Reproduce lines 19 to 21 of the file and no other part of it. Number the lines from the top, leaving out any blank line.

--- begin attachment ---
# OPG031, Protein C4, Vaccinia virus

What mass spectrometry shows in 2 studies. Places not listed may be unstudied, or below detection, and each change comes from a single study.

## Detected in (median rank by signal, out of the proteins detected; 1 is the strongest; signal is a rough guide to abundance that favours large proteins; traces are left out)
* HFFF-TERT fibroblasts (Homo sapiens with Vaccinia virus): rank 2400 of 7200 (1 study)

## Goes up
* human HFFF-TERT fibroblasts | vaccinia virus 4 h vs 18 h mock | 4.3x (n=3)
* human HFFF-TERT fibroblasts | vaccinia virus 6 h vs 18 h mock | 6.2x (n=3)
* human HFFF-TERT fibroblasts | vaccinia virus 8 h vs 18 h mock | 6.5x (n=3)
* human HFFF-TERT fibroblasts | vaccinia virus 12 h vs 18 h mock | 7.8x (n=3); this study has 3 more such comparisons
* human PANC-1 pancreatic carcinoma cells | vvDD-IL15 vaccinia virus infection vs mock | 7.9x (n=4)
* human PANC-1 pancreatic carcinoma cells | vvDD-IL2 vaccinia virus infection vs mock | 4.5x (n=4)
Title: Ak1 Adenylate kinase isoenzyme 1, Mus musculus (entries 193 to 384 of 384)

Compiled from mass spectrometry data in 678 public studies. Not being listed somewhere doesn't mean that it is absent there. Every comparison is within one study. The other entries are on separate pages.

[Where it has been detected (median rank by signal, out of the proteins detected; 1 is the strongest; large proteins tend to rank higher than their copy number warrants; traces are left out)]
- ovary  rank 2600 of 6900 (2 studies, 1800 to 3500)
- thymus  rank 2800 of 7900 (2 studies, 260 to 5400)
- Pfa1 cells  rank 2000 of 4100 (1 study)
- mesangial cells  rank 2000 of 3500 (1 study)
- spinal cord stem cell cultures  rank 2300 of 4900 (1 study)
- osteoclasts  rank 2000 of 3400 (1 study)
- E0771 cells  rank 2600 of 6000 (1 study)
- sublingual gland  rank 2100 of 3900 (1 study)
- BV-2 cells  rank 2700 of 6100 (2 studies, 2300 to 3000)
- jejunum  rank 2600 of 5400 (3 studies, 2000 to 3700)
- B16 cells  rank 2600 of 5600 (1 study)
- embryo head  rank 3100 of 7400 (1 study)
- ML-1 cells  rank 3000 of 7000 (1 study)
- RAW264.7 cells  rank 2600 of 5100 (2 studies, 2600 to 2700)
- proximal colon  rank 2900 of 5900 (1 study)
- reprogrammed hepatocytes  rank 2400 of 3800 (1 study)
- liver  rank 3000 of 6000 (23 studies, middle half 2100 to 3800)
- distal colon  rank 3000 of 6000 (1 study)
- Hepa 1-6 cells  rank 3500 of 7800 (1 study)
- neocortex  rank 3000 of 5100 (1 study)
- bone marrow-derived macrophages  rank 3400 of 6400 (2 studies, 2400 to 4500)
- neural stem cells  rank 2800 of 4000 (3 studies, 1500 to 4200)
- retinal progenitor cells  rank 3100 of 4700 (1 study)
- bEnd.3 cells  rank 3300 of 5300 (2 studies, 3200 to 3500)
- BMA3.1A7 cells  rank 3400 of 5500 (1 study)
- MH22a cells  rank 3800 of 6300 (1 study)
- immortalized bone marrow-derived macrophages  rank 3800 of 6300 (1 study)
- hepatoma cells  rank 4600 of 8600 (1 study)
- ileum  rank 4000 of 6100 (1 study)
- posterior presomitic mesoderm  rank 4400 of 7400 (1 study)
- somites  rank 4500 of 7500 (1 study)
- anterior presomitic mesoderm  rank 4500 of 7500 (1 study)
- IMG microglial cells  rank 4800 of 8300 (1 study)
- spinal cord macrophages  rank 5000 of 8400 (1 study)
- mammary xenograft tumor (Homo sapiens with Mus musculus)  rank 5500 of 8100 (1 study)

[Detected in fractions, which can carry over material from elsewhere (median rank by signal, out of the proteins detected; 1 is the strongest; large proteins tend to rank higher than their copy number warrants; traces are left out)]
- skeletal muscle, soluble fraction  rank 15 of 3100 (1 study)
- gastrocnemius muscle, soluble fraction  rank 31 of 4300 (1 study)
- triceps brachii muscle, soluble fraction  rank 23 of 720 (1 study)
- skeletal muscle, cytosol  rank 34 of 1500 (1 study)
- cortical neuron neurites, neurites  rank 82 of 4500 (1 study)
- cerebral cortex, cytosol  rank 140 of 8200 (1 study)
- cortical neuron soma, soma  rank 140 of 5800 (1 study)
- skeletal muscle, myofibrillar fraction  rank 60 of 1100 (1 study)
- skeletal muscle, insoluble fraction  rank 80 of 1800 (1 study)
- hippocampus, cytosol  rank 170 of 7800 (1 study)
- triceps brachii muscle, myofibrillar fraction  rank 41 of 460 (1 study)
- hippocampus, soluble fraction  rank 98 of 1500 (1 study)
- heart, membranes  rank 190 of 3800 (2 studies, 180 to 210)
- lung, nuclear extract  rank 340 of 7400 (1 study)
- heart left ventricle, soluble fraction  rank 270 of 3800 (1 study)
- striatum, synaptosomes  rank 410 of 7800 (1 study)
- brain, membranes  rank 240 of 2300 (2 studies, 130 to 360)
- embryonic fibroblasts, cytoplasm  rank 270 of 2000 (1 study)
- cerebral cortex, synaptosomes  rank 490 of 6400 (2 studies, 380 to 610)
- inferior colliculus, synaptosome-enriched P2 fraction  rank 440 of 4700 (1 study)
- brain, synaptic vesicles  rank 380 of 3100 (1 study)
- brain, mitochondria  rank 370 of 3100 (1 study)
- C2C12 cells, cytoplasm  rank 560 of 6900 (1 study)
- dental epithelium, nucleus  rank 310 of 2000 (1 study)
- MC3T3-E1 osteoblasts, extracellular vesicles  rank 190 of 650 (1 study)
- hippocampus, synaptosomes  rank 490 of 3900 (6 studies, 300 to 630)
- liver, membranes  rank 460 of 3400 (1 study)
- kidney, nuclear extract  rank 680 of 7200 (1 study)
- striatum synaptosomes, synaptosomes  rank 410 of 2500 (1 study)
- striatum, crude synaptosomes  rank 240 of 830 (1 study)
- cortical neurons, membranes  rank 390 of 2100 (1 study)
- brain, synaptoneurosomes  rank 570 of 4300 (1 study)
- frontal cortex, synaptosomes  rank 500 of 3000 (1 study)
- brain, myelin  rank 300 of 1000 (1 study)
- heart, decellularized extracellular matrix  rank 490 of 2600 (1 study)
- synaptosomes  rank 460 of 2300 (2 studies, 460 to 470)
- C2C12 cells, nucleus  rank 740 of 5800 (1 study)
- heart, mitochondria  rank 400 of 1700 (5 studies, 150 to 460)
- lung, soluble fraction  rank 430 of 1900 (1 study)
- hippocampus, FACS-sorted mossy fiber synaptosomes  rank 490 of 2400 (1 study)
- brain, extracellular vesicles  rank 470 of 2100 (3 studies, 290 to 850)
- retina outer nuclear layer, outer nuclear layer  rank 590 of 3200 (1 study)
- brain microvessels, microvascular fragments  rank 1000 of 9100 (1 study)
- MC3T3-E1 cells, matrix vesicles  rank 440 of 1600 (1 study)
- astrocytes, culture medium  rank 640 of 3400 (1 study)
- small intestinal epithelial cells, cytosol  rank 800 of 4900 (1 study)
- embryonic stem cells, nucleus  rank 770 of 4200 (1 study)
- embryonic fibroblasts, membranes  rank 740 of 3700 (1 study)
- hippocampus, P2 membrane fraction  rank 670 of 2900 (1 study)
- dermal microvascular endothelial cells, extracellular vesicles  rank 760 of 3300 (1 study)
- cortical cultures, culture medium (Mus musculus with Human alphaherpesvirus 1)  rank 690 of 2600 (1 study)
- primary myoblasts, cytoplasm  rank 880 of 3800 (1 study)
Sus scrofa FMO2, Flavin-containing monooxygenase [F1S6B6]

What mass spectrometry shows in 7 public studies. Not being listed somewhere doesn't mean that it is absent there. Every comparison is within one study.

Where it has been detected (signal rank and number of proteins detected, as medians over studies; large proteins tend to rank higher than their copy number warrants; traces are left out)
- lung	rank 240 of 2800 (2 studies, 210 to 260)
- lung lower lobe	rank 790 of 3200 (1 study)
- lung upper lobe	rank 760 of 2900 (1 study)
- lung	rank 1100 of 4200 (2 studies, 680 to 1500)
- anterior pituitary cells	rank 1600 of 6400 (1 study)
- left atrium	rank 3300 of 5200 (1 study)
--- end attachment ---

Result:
- spinal cord stem cell cultures  rank 2300 of 4900 (1 study)
- osteoclasts  rank 2000 of 3400 (1 study)
- E0771 cells  rank 2600 of 6000 (1 study)